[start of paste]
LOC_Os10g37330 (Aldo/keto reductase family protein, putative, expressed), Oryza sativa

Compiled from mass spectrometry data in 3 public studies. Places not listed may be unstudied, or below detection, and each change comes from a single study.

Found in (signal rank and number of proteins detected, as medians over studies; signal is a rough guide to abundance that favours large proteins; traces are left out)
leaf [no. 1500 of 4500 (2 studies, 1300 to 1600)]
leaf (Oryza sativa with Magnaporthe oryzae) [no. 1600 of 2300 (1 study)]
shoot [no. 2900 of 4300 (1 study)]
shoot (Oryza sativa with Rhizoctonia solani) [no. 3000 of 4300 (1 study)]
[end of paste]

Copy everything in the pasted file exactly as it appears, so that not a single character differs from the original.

LOC_Os10g37330 (Aldo/keto reductase family protein, putative, expressed), Oryza sativa

Compiled from mass spectrometry data in 3 public studies. Places not listed may be unstudied, or below detection, and each change comes from a single study.

Found in (signal rank and number of proteins detected, as medians over studies; signal is a rough guide to abundance that favours large proteins; traces are left out)
leaf [no. 1500 of 4500 (2 studies, 1300 to 1600)]
leaf (Oryza sativa with Magnaporthe oryzae) [no. 1600 of 2300 (1 study)]
shoot [no. 2900 of 4300 (1 study)]
shoot (Oryza sativa with Rhizoctonia solani) [no. 3000 of 4300 (1 study)]